According to Greenhouse, it's a slippery slope.
"Today it's Mr. Putnam saying I can't talk about gun safety," she said. "Tomorrow, it could be someone from big tobacco saying I can't talk about smoking cessation."
Putnam said he's fine with doctors handing out pamphlets on gun safety, but that in the exam room, doctors should focus only on the medicine.
Just tell the AMA doc you have a shotgun in your pants.
And what qualifies this doctor to advise anyone on firearms? Is she a qualified firearms instructor? Pure overreach by the doctor.
“Just tell the AMA doc you have a shotgun in your pants.”
That’s what I would recommend... “yes, I do have a gun, but I go to a urologist for problems with that...”
“And what qualifies this doctor to advise anyone on firearms?”
The same standard which qualifies an illegal alien, brainless Kenyan to be p-resident?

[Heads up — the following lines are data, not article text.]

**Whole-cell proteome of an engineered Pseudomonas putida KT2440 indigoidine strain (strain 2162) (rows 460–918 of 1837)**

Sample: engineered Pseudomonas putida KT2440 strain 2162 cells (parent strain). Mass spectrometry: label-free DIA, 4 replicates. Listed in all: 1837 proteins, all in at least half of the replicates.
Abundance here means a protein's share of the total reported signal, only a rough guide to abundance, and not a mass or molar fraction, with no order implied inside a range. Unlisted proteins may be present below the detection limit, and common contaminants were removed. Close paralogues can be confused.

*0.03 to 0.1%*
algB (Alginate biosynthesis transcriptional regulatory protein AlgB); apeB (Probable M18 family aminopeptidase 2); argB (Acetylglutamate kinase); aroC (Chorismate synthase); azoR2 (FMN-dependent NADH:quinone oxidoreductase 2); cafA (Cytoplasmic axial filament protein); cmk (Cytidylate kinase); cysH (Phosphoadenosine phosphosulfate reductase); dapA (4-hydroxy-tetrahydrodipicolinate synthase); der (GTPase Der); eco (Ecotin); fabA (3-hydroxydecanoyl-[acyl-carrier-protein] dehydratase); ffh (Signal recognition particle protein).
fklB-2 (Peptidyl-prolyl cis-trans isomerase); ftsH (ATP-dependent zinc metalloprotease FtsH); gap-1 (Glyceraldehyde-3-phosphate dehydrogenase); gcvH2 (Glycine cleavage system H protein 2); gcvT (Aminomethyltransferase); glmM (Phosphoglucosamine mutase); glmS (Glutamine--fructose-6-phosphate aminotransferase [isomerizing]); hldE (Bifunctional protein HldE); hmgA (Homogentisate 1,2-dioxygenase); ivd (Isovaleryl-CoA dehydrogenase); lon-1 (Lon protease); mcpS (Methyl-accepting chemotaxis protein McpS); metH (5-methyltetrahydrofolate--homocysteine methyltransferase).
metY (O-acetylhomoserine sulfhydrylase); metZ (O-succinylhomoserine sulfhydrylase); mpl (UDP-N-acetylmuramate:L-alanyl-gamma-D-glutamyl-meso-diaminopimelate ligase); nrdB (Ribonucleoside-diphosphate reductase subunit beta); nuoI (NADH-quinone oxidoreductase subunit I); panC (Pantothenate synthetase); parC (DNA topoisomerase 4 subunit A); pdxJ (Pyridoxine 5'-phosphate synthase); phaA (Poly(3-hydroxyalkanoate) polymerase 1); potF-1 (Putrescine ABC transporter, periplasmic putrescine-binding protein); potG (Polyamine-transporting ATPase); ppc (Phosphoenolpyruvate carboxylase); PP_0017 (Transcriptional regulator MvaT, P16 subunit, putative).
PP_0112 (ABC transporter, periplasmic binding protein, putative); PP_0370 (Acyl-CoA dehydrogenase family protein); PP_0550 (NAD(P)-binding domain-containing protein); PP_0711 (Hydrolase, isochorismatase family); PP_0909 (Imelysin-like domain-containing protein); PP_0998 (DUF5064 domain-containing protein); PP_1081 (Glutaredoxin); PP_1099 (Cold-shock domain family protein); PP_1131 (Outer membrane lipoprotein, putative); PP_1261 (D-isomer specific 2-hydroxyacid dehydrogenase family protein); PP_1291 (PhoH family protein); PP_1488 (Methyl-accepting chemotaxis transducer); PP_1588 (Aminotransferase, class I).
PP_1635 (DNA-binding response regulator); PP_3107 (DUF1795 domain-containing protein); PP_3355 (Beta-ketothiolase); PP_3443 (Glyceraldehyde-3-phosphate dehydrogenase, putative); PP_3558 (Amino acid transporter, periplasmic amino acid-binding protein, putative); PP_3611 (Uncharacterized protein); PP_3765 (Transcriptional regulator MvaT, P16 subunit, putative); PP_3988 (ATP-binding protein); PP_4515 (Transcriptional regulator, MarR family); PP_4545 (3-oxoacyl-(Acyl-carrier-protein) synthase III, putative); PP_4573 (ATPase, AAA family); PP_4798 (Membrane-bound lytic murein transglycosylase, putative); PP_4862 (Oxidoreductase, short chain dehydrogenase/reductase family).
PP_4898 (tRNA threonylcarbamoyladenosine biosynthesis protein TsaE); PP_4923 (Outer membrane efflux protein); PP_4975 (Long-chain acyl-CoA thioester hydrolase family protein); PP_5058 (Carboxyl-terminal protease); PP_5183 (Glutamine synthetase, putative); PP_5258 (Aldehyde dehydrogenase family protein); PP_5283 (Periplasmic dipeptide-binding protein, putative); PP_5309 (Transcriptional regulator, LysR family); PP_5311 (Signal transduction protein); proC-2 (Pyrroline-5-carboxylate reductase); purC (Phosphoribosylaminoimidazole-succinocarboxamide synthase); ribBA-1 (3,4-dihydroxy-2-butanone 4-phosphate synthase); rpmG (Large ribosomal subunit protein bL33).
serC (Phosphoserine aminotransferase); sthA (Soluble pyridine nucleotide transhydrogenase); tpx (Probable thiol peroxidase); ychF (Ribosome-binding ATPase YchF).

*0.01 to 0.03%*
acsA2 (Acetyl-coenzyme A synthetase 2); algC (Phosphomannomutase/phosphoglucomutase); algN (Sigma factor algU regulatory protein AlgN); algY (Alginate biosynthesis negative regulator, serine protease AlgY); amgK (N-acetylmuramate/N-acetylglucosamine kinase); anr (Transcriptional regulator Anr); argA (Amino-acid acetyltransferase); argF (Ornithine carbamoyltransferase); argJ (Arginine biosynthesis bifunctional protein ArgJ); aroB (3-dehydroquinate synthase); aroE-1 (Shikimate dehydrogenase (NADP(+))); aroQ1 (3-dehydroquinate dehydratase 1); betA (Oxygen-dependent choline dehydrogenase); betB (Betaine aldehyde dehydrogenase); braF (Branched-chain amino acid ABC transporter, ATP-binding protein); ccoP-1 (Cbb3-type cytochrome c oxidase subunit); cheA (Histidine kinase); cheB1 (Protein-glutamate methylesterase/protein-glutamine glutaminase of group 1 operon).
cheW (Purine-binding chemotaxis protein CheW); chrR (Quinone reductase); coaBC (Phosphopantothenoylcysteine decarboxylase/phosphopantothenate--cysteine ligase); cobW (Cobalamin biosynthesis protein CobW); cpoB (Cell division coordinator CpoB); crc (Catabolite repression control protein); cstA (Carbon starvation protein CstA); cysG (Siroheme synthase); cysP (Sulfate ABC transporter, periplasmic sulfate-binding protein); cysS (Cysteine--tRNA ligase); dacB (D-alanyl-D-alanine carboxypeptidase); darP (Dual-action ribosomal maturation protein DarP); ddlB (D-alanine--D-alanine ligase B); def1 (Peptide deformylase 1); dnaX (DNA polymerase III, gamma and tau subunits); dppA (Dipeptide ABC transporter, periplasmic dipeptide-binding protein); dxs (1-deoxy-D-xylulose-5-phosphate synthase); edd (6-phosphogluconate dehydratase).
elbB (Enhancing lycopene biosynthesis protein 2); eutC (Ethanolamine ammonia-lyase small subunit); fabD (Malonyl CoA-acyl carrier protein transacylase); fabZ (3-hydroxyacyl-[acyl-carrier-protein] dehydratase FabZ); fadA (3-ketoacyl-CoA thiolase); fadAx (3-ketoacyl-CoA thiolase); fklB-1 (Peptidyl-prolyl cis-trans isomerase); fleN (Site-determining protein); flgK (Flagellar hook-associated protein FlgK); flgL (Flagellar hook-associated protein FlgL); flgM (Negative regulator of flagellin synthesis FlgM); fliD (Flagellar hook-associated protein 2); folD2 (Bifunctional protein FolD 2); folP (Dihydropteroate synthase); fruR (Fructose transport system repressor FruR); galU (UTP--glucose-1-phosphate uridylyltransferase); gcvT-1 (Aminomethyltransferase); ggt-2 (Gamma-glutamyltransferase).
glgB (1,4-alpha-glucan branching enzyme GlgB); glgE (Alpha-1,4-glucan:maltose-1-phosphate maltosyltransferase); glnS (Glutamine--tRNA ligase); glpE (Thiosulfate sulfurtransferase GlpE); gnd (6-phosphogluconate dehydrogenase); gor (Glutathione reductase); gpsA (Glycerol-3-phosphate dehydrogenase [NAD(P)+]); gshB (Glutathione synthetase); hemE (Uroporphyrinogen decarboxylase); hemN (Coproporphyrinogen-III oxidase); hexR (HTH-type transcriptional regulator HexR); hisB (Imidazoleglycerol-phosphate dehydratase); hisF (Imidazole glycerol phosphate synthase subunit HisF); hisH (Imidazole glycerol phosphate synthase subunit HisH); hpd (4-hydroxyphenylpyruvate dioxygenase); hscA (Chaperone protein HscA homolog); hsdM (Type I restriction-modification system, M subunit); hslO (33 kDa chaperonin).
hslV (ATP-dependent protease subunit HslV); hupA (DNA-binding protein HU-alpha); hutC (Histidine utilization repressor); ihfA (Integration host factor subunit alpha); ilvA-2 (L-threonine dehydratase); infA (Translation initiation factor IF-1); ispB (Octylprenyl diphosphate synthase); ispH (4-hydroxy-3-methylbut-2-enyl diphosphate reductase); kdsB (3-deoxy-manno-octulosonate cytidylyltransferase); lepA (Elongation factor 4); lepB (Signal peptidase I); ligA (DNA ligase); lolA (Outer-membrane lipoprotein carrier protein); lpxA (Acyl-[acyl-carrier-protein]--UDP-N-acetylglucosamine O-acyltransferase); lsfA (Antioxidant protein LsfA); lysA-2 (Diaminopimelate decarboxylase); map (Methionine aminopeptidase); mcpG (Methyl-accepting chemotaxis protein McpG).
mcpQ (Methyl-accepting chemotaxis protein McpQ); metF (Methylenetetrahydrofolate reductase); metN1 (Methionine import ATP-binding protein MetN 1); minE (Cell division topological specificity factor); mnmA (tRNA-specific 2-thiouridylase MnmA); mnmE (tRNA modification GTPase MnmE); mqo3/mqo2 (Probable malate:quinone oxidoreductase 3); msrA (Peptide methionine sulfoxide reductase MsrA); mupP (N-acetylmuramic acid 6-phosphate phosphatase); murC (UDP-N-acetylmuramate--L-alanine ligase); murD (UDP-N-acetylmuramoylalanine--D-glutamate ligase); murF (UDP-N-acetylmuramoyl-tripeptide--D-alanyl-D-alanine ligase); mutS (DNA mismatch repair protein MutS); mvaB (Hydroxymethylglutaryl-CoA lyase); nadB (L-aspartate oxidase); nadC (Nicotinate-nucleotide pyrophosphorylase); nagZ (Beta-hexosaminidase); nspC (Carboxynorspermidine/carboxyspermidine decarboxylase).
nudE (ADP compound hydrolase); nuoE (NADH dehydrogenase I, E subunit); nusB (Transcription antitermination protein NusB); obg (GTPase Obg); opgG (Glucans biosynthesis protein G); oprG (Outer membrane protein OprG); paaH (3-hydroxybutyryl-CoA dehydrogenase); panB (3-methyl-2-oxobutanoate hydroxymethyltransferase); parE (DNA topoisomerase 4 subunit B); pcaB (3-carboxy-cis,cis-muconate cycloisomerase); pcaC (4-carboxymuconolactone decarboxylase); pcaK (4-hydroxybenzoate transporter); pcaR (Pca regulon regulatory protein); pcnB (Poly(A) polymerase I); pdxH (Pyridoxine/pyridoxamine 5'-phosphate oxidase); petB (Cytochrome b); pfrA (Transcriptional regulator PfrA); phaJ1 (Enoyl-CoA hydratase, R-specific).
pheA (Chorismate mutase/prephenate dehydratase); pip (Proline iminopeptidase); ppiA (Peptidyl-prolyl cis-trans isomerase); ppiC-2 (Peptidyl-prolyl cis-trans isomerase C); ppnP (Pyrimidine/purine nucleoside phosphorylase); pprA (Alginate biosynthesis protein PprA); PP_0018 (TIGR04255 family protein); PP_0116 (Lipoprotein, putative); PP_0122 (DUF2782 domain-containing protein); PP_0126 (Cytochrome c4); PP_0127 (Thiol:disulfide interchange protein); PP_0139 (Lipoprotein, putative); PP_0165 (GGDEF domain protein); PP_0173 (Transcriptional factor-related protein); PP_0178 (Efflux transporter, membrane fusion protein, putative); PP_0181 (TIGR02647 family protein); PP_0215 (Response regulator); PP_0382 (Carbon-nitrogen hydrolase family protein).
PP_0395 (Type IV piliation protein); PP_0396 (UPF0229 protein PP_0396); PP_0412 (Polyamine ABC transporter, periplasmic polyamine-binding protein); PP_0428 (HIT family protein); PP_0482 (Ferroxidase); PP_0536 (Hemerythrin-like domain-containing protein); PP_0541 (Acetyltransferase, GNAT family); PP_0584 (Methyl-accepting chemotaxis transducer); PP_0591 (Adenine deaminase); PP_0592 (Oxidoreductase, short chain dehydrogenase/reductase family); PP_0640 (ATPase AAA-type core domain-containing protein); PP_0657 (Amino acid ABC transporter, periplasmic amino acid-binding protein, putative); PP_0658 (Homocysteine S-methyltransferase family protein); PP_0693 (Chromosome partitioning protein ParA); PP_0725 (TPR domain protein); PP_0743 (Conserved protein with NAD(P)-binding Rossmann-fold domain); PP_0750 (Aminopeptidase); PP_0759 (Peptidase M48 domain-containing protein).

I think that all this doctor talk about fire arms is way out of proportion. According to the 2009 data, among all child accidental deaths nationally, firearms were involved in 1.1 percent, compared to motor vehicles (41 percent), suffocation (21 percent), drowning (15 percent), fires (8 percent), pedal cycles (2 percent), poisoning (2 percent), falls (1.9 percent), environmental factors (1.5 percent), and medical mistakes (1 percent). Since the difference between accidental deaths due to medical mistakes (1 percent) and accidental deaths due to firearms (1.1 percent) is only 0.1 percentage points, perhaps we should consider a ban on pediatricians along with the ban they propose on firearms and large-capacity magazines.
“So, Doctor, what are your qualifications in the field of firearm safety? None? Does your malpractice insurer know that you are giving advice outside your scope of competence?”
Your health care held at ransom to Utopian social engineering and demographic warfare.